“These funds will help us make sure that when the time comes, whether this fall, or into 2021, we will be able to reopen and give Sacramento the great entertainment venue it deserves,” general manager Robert Alvis says. “If we make it through this, it will be because of you.”

To donate, search Help The Crest Theatre on gofundme.com.


The Cal Expo September 11 Memorial Plaza will be open to the public on Friday, Sept. 11, for its annual Memorial Ceremony.

Construction of the memorial—which includes a fountain inscribed with the names of the victims—began a year after the attack, when Cal Expo board member Larry Davis personally acquired and donated 125,000 pounds of wreckage from the World Trade Centers.

The exhibit is open to the public Sept. 11 each year during the California State Fair and upon request. The Memorial Ceremony will be hosted by Brotherhood American Combat Veterans and California Mexican American Veterans Memorial, Inc. Admission and parking are free. For more information, visit calexpostatefair.com/attractions/september-11-memorial-plaza.


Taggart Neal, local Navy veteran and CEO of TAGCarts, has invented HEROCart, the first-ever single-use patient bedside medical cart to hold personal protective equipment for nurses on the frontlines.

The recyclable, pop-up, multi-drawer bedside carts are made of corrugated cardboard, and assembled and shipped by PRIDE Industries, which employs veterans and people with disabilities.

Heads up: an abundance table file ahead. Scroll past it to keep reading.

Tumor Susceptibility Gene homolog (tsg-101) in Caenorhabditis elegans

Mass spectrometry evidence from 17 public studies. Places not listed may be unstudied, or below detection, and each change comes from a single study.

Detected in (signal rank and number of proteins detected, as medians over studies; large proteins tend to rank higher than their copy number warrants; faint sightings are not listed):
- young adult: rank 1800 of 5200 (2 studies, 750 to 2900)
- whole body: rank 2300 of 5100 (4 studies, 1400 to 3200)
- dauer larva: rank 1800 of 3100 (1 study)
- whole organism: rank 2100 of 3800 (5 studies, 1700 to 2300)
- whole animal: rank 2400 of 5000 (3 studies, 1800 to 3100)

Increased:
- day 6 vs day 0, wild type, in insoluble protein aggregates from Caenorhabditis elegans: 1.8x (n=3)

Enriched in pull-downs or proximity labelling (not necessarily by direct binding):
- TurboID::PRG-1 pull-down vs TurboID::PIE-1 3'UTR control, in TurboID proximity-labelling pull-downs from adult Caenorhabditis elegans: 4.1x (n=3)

“We responded to Gov. Newsom’s call for California’s health care companies to innovate in the face of COVID-19,” Neal says. “I knew our young Sacramento company, which focuses on values of sustainability and social responsibility, could be of service in a meaningful way.”

The Sacramento HEROCart Project started in mid-April and has been supported by several local organizations, including PRIDE and the Sacramento Kings Foundation, which has set up an online donation fund to offset the cost of the carts. Hundreds of HEROCarts have already been sent to the field hospital at Sleep Train Arena, as well as Los Angeles County and the Navajo Nation.


For those whose jobs have been affected by the pandemic, the city of Sacramento, Sacramento Central Labor Council and Center for Workers’ Rights recently established the Coronavirus Job Protection Helpline at (916) 905-1625.

Call the hotline for questions related to unemployment, paid family leave, disability insurance, paid sick leave, workers’ compensation and other workplace issues. The helpline, which is funded by the CARES Act, is available to all workers in the Sacramento region.